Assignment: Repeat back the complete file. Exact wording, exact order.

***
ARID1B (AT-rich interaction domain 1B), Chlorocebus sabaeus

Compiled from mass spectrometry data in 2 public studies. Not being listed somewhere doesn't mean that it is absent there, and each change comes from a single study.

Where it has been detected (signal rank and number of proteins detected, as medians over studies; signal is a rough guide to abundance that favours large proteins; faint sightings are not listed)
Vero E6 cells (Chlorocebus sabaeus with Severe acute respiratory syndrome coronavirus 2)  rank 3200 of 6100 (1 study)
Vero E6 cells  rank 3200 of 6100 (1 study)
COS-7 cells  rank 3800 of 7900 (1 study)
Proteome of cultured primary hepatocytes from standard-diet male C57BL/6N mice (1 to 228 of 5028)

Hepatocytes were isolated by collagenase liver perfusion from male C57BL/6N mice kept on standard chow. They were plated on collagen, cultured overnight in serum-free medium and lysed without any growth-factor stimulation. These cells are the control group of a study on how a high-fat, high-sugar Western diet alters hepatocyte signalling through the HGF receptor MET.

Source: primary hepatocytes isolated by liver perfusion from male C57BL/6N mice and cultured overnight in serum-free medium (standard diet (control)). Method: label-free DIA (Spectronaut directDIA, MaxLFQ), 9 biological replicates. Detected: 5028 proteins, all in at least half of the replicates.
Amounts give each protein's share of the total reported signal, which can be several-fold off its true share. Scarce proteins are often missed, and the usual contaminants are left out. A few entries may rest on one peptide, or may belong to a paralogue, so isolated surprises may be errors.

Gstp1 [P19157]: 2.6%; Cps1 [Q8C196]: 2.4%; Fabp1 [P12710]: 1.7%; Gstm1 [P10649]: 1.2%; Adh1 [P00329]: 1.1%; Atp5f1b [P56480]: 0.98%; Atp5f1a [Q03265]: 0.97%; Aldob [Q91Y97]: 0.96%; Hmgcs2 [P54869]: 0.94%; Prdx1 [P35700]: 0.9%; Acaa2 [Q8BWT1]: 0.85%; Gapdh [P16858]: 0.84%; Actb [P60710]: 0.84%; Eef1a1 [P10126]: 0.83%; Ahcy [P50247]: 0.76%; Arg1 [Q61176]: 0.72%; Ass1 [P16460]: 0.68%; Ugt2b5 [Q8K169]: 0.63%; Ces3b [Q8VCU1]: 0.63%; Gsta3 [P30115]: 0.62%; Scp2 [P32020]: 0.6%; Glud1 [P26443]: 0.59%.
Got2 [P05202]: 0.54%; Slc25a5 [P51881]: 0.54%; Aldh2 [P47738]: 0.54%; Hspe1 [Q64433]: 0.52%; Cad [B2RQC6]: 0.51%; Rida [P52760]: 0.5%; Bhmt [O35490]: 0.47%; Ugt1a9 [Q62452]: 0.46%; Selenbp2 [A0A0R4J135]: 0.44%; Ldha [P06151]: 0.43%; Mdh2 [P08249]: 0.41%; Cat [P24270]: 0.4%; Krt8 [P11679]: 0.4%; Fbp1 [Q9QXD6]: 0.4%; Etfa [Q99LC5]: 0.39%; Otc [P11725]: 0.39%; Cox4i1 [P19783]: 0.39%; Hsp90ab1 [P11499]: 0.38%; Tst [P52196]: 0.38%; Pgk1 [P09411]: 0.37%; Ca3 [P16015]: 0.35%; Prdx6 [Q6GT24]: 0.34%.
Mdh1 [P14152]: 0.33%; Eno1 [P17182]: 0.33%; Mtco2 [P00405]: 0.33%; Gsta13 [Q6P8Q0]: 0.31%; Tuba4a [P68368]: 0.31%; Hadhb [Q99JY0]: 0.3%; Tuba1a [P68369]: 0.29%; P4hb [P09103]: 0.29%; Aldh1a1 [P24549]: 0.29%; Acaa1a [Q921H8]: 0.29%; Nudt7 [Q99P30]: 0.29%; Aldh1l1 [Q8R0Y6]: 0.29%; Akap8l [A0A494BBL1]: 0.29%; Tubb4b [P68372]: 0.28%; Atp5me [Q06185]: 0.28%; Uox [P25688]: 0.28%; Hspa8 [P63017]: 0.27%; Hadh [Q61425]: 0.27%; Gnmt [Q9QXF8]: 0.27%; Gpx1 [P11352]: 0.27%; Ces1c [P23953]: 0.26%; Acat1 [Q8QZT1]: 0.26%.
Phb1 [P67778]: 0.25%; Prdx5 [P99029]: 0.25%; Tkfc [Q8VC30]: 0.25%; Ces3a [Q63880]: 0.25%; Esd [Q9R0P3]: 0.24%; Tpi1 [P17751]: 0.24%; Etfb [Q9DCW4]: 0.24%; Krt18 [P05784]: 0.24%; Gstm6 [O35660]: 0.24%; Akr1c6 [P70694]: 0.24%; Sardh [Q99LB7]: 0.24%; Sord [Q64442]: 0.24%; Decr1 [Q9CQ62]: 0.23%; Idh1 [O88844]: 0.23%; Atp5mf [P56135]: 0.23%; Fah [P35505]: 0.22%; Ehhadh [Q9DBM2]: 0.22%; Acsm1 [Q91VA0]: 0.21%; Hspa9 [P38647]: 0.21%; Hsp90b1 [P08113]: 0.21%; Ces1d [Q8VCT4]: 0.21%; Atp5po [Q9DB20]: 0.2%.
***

ARID1B (AT-rich interaction domain 1B), Chlorocebus sabaeus

Compiled from mass spectrometry data in 2 public studies. Not being listed somewhere doesn't mean that it is absent there, and each change comes from a single study.

Where it has been detected (signal rank and number of proteins detected, as medians over studies; signal is a rough guide to abundance that favours large proteins; faint sightings are not listed)
Vero E6 cells (Chlorocebus sabaeus with Severe acute respiratory syndrome coronavirus 2)  rank 3200 of 6100 (1 study)
Vero E6 cells  rank 3200 of 6100 (1 study)
COS-7 cells  rank 3800 of 7900 (1 study)
Proteome of cultured primary hepatocytes from standard-diet male C57BL/6N mice (1 to 228 of 5028)

Hepatocytes were isolated by collagenase liver perfusion from male C57BL/6N mice kept on standard chow. They were plated on collagen, cultured overnight in serum-free medium and lysed without any growth-factor stimulation. These cells are the control group of a study on how a high-fat, high-sugar Western diet alters hepatocyte signalling through the HGF receptor MET.

Source: primary hepatocytes isolated by liver perfusion from male C57BL/6N mice and cultured overnight in serum-free medium (standard diet (control)). Method: label-free DIA (Spectronaut directDIA, MaxLFQ), 9 biological replicates. Detected: 5028 proteins, all in at least half of the replicates.
Amounts give each protein's share of the total reported signal, which can be several-fold off its true share. Scarce proteins are often missed, and the usual contaminants are left out. A few entries may rest on one peptide, or may belong to a paralogue, so isolated surprises may be errors.

Gstp1 [P19157]: 2.6%; Cps1 [Q8C196]: 2.4%; Fabp1 [P12710]: 1.7%; Gstm1 [P10649]: 1.2%; Adh1 [P00329]: 1.1%; Atp5f1b [P56480]: 0.98%; Atp5f1a [Q03265]: 0.97%; Aldob [Q91Y97]: 0.96%; Hmgcs2 [P54869]: 0.94%; Prdx1 [P35700]: 0.9%; Acaa2 [Q8BWT1]: 0.85%; Gapdh [P16858]: 0.84%; Actb [P60710]: 0.84%; Eef1a1 [P10126]: 0.83%; Ahcy [P50247]: 0.76%; Arg1 [Q61176]: 0.72%; Ass1 [P16460]: 0.68%; Ugt2b5 [Q8K169]: 0.63%; Ces3b [Q8VCU1]: 0.63%; Gsta3 [P30115]: 0.62%; Scp2 [P32020]: 0.6%; Glud1 [P26443]: 0.59%.
Got2 [P05202]: 0.54%; Slc25a5 [P51881]: 0.54%; Aldh2 [P47738]: 0.54%; Hspe1 [Q64433]: 0.52%; Cad [B2RQC6]: 0.51%; Rida [P52760]: 0.5%; Bhmt [O35490]: 0.47%; Ugt1a9 [Q62452]: 0.46%; Selenbp2 [A0A0R4J135]: 0.44%; Ldha [P06151]: 0.43%; Mdh2 [P08249]: 0.41%; Cat [P24270]: 0.4%; Krt8 [P11679]: 0.4%; Fbp1 [Q9QXD6]: 0.4%; Etfa [Q99LC5]: 0.39%; Otc [P11725]: 0.39%; Cox4i1 [P19783]: 0.39%; Hsp90ab1 [P11499]: 0.38%; Tst [P52196]: 0.38%; Pgk1 [P09411]: 0.37%; Ca3 [P16015]: 0.35%; Prdx6 [Q6GT24]: 0.34%.
Mdh1 [P14152]: 0.33%; Eno1 [P17182]: 0.33%; Mtco2 [P00405]: 0.33%; Gsta13 [Q6P8Q0]: 0.31%; Tuba4a [P68368]: 0.31%; Hadhb [Q99JY0]: 0.3%; Tuba1a [P68369]: 0.29%; P4hb [P09103]: 0.29%; Aldh1a1 [P24549]: 0.29%; Acaa1a [Q921H8]: 0.29%; Nudt7 [Q99P30]: 0.29%; Aldh1l1 [Q8R0Y6]: 0.29%; Akap8l [A0A494BBL1]: 0.29%; Tubb4b [P68372]: 0.28%; Atp5me [Q06185]: 0.28%; Uox [P25688]: 0.28%; Hspa8 [P63017]: 0.27%; Hadh [Q61425]: 0.27%; Gnmt [Q9QXF8]: 0.27%; Gpx1 [P11352]: 0.27%; Ces1c [P23953]: 0.26%; Acat1 [Q8QZT1]: 0.26%.
Phb1 [P67778]: 0.25%; Prdx5 [P99029]: 0.25%; Tkfc [Q8VC30]: 0.25%; Ces3a [Q63880]: 0.25%; Esd [Q9R0P3]: 0.24%; Tpi1 [P17751]: 0.24%; Etfb [Q9DCW4]: 0.24%; Krt18 [P05784]: 0.24%; Gstm6 [O35660]: 0.24%; Akr1c6 [P70694]: 0.24%; Sardh [Q99LB7]: 0.24%; Sord [Q64442]: 0.24%; Decr1 [Q9CQ62]: 0.23%; Idh1 [O88844]: 0.23%; Atp5mf [P56135]: 0.23%; Fah [P35505]: 0.22%; Ehhadh [Q9DBM2]: 0.22%; Acsm1 [Q91VA0]: 0.21%; Hspa9 [P38647]: 0.21%; Hsp90b1 [P08113]: 0.21%; Ces1d [Q8VCT4]: 0.21%; Atp5po [Q9DB20]: 0.2%.